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 [quote="DrJones"]This isn't a complete waste of time, as give you ideas you could use in other problems. Also, sciencist may be wrong. [img]/Forums/tongue.gif[/img] And is funny! [img]/Forums/biggrin.gif[/img] This formula doesn't work to all values either, only those that satisfy the following: For i:=1 to n-2 (where n is the lenght of V[i]) -> (V(i)-2V(i+1)) / V(i+2) is an integer; And the algorhytm is:
code:
After the first algorhytm, we have T[i] with the total number of coins and V[i] with its values.  For i:=1 to n-2 do    While (T(i+2)+V(i)) * V(i+2)) >= 2*V(B) do       Begin           T(i)-=1;           T(i+1)+=2;           T(i+2)+= (V(i)-2V(i+1)) / V(i+2);       End;

Why T(i+1) increases by 2? Well, that's because decreasing T(i), we obtain enough cash to increase T(i+1) and remains V(i)-V(i+1), that increase T(i+2) in V(i)-V(i+1)/V(i+2). (as V(i)>V(i+1)) But, this increase if T(i+2) could be enough to make another coin in T(i+1), so:
code:
if T(i+2)*V(i+2) >= V(i+1) then        Begin              T(i+1)+=1;               T(i+2)-= V(i+1)/V(i+2);        End;

And, when do we decide it's better to decrease T(i)? When we predict that with the remaining (V(i)-V(i+1))/V(i+2) plus the present T(i+2) we will have enough to make 2 coins in T(i+1), which at the worst case will be the same number of coins that the ones we have when started. (Ex: 1 0 1 -> 0 2 0) Let's Merge: (T(i+2)+(V(i)-V(i+1)/V(i+2))) * V(i+2) = (T(i+2)+V(i))*V(i+2) - V(i+1)
code:
If (T(i+2)+(V(i)) * V(i+2) >= 2V(i+1) then      Begin           T(i)-=1;           T(i+1)+=2;           T(i+2)+=(V(i)-2V(i+1))/V(i+2);      End;

T(i+2) could decrease this time. After all this write, I discovered that I was wrong with the election of decrease T(i), as I took always V(A)<=2V(B). So now I need to find a way to deal with both problems. [list] [*] Fix the decrease-chosing method, so it works too for every V(A)>2V(B). [*] Find a solution to the round problem. [/list] Wake up! I finished the class! [img]/Forums/tongue.gif[/img] [This message has been edited by DrJones (edited 06-20-2003 12:39 PM).][/quote]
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DrJones
Posted: Fri Jun 20, 2003 4:35 pm    Post subject: 1

This isn't a complete waste of time, as give you ideas you could use in other problems. Also, sciencist may be wrong.

And is funny!

This formula doesn't work to all values either, only those that satisfy the following:

For i:=1 to n-2 (where n is the lenght of V[i]) -> (V(i)-2V(i+1)) / V(i+2) is an integer;

And the algorhytm is:
code:

After the first algorhytm, we have T[i] with the total number of coins and V[i] with its values.

For i:=1 to n-2 do
While (T(i+2)+V(i)) * V(i+2)) >= 2*V(B) do
Begin
T(i)-=1;
T(i+1)+=2;
T(i+2)+= (V(i)-2V(i+1)) / V(i+2);
End;

Why T(i+1) increases by 2? Well, that's because decreasing T(i), we obtain enough cash to increase T(i+1) and remains V(i)-V(i+1), that increase T(i+2) in V(i)-V(i+1)/V(i+2). (as V(i)>V(i+1))

But, this increase if T(i+2) could be enough to make another coin in T(i+1), so:
code:

if T(i+2)*V(i+2) >= V(i+1) then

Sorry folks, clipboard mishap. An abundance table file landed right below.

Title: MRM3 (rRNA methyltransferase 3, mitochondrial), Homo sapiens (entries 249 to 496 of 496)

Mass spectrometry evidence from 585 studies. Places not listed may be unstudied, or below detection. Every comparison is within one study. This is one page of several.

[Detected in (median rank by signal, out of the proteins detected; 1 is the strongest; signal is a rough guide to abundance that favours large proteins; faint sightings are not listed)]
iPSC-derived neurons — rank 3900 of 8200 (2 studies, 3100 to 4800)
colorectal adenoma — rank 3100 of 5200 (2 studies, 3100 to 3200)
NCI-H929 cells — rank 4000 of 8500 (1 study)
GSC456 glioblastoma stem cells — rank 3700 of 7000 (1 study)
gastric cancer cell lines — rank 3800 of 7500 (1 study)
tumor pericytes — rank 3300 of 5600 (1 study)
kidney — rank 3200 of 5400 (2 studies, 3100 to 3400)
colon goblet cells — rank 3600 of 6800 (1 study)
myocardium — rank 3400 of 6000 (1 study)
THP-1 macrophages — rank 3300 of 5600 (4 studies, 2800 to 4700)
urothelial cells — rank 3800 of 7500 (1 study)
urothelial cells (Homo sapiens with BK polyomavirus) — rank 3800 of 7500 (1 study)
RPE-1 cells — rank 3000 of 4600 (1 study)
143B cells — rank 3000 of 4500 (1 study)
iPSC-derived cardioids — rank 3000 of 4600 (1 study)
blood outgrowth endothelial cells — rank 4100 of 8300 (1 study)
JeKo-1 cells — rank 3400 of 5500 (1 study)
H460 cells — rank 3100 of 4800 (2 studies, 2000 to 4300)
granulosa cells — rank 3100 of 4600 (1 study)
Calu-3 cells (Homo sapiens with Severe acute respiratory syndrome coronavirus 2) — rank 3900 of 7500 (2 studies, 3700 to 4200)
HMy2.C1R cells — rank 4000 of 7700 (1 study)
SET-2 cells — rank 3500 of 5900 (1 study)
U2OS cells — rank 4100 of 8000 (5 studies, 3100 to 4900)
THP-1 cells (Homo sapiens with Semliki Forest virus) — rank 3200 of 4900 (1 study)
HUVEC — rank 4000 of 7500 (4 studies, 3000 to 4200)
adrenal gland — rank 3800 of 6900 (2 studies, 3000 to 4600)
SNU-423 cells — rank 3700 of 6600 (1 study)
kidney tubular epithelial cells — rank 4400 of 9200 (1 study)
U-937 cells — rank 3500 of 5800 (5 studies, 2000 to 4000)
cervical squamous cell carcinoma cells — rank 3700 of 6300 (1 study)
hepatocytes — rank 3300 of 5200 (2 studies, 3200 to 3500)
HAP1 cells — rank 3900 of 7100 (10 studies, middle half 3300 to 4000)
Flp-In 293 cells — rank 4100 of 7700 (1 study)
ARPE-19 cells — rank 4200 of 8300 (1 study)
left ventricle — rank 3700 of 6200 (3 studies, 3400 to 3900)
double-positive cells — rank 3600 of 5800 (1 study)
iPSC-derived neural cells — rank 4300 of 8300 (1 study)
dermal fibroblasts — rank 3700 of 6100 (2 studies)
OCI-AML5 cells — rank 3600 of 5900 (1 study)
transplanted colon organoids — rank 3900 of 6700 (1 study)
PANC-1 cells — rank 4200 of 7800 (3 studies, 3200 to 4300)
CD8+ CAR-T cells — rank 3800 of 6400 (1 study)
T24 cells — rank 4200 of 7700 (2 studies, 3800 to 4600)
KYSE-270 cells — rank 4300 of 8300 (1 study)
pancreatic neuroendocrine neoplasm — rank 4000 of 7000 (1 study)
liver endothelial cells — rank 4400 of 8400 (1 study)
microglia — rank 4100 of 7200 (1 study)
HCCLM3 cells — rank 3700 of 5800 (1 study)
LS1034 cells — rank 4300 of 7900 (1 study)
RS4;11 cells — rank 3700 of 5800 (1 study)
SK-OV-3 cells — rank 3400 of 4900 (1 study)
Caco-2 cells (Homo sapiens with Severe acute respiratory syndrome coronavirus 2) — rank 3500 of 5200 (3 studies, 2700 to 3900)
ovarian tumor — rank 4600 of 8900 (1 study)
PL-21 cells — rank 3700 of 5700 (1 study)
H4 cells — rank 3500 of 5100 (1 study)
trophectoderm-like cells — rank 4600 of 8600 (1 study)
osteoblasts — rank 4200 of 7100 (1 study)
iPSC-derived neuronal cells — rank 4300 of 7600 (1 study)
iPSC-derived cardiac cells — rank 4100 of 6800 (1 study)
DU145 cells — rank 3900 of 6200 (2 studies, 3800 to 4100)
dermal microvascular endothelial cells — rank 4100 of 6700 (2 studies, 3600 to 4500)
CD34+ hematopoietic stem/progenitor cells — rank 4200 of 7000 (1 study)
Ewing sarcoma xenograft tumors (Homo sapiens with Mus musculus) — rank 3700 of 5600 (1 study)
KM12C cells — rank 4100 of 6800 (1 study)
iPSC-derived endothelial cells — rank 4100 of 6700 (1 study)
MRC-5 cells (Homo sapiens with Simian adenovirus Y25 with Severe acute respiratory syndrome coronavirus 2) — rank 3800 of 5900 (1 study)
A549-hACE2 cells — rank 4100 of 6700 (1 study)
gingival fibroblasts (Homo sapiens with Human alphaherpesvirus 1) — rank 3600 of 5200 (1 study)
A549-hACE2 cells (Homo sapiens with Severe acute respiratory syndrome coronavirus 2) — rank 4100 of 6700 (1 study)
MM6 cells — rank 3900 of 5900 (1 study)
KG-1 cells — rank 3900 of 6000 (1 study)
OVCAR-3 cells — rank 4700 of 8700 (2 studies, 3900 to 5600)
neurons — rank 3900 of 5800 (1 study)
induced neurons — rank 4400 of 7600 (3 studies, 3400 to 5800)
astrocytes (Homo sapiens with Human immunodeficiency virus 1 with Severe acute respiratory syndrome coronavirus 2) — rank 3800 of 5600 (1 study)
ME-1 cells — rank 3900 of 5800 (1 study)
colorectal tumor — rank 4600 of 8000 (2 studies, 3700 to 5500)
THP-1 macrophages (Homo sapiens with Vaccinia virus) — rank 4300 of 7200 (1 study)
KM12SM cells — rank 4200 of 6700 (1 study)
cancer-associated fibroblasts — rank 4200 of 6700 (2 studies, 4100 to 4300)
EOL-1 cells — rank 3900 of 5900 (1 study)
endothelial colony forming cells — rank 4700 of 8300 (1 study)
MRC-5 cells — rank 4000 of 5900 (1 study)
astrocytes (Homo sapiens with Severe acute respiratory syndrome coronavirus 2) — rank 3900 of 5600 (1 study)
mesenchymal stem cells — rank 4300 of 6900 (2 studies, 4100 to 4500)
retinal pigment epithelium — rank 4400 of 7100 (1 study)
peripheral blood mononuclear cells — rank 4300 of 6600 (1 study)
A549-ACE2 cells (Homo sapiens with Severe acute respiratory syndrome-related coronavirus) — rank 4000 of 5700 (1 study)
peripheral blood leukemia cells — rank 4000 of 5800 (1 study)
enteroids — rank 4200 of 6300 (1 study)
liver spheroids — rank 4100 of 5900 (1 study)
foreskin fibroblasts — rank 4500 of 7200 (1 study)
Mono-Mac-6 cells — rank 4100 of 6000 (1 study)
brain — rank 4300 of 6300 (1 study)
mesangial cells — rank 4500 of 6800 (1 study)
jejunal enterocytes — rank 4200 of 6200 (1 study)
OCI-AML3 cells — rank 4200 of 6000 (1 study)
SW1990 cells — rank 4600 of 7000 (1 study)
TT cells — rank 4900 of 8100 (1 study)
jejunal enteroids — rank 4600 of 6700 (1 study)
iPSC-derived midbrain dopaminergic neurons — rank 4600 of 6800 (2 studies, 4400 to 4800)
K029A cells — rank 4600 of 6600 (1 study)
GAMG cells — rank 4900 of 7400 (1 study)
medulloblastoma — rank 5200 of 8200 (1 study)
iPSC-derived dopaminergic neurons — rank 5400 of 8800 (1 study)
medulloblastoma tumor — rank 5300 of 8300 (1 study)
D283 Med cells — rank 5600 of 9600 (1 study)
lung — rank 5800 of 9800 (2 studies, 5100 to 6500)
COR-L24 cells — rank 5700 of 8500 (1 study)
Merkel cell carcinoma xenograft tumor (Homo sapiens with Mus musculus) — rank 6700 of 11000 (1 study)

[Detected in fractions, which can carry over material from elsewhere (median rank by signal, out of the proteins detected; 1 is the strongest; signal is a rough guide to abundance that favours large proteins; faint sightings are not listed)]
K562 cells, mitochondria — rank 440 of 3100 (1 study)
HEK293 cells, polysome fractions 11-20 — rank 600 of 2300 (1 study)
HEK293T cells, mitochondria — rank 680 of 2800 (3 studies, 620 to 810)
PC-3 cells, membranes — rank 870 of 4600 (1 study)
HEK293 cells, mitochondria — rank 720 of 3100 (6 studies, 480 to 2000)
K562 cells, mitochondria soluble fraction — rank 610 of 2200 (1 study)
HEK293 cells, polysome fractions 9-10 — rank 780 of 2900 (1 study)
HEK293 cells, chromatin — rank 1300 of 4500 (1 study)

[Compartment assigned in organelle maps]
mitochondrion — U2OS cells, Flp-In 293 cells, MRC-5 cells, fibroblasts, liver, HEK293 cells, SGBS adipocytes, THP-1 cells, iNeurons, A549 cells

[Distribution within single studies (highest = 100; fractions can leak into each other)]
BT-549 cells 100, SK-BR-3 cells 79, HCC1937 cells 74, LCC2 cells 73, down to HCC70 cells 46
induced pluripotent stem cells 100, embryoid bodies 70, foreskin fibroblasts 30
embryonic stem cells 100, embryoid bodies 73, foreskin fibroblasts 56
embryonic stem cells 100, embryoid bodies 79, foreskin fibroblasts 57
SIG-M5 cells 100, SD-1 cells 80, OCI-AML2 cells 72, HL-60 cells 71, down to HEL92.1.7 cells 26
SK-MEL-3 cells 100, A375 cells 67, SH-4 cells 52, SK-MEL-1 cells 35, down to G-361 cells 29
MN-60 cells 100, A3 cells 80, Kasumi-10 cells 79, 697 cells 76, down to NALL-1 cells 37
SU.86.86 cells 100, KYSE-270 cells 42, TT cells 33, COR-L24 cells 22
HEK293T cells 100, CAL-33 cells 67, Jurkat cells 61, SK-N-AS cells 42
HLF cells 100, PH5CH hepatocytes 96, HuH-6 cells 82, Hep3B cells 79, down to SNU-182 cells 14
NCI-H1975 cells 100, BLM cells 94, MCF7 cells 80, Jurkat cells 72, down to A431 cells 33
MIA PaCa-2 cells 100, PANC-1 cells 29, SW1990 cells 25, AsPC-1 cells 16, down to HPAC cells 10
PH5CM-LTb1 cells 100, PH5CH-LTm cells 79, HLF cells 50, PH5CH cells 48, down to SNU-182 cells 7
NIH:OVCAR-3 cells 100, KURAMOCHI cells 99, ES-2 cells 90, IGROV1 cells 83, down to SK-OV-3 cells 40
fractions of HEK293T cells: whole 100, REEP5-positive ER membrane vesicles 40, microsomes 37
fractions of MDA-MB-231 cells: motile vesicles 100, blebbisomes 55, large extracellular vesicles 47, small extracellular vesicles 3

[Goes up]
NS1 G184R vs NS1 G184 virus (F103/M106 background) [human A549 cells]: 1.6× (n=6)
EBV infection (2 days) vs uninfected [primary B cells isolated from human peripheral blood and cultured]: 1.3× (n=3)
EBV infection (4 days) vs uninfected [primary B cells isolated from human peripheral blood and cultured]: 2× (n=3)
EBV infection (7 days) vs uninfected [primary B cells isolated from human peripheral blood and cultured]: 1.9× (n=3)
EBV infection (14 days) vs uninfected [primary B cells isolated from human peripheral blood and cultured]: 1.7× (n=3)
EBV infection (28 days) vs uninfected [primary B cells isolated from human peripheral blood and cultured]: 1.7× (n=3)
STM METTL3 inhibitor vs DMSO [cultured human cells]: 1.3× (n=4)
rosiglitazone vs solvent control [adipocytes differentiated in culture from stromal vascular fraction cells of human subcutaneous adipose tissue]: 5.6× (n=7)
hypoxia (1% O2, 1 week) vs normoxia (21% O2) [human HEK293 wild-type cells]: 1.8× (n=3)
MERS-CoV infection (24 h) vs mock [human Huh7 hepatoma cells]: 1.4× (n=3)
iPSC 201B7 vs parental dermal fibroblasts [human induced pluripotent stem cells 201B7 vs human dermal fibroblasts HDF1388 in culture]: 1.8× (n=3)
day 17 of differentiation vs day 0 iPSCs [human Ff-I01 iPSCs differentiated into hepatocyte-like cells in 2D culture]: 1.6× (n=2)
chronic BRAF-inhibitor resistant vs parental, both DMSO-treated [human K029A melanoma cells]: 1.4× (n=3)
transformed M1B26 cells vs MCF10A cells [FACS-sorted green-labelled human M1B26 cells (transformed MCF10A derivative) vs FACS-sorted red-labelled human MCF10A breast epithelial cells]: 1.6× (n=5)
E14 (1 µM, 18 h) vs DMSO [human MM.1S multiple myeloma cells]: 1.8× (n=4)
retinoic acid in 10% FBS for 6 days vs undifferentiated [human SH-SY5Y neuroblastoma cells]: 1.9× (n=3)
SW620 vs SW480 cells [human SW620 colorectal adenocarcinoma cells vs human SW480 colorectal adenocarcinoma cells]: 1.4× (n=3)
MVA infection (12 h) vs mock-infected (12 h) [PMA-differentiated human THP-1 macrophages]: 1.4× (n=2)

Begin
T(i+1)+=1;
T(i+2)-= V(i+1)/V(i+2);
End;

And, when do we decide it's better to decrease T(i)? When we predict that with the remaining (V(i)-V(i+1))/V(i+2) plus the present T(i+2) we will have enough to make 2 coins in T(i+1), which at the worst case will be the same number of coins that the ones we have when started. (Ex: 1 0 1 -> 0 2 0)

Let's Merge:

(T(i+2)+(V(i)-V(i+1)/V(i+2))) * V(i+2) = (T(i+2)+V(i))*V(i+2) - V(i+1)

code:

If (T(i+2)+(V(i)) * V(i+2) >= 2V(i+1) then
Begin
T(i)-=1;
T(i+1)+=2;
T(i+2)+=(V(i)-2V(i+1))/V(i+2);
End;

T(i+2) could decrease this time.

After all this write, I discovered that I was wrong with the election of decrease T(i), as I took always V(A)<=2V(B). So now I need to find a way to deal with both problems.

• Fix the decrease-chosing method, so it works too for every V(A)>2V(B).
• Find a solution to the round problem.

Wake up! I finished the class!

[This message has been edited by DrJones (edited 06-20-2003 12:39 PM).]
Bicho the Inhaler
Posted: Fri Jun 20, 2003 12:27 pm    Post subject: 0

Try PSPACE-complete problems. It can be frustrating, let me tell you. Nevertheless, there's quite a bit of research going into algorithms of PSPACE-complete problems. Anyway, more power to you, dude!

*Goes off to work on quantified Boolean formulas*
DrJones
Posted: Fri Jun 20, 2003 12:14 pm    Post subject: -1

I enjoy wasting my time from time to time trying to solve problems with NP complex algorhytms in a polinomial time. These problems haven't algorhytms that solve them in polinomial time, of course.

One of them is "The Money Exchange Problem":

«We have a list with values in decreasing order, and we also have an endless amount of coins (first unsolvable problem) of each value. Find an algorhytm that, with an initial amount, returns the minimal number of coins needed to reach that amount.»

• This problem is unsolvable if not every amount is achievable with the list of values.
• The simplest algorhytm:
code:

- V: Array with values A, B, C, D... with A>B>C>D...
- Amount: X
- V[i] -> Value of the 'i' Position in the list.
- T[i] -> Number of coins of the 'i' value;
- For i=1 to End -> T[i]:=(X div V[i]);
X:=X-(T[i] * V[i]);

Doesn't work for all lists of values. As an example -> X = 180, works with V = 100 50 25 10 5 2 1. (1 1 1 0 1 0 0)
But not with V = 100 90 1. (1 0 80, instead of 0 2 0)

I made a "Fixer" algorhytm to use after the first one, but also has a round problem that need solve. I will post it after a break.

(To be Continued)

------------------

[This message has been edited by DrJones (edited 06-20-2003 08:16 AM).]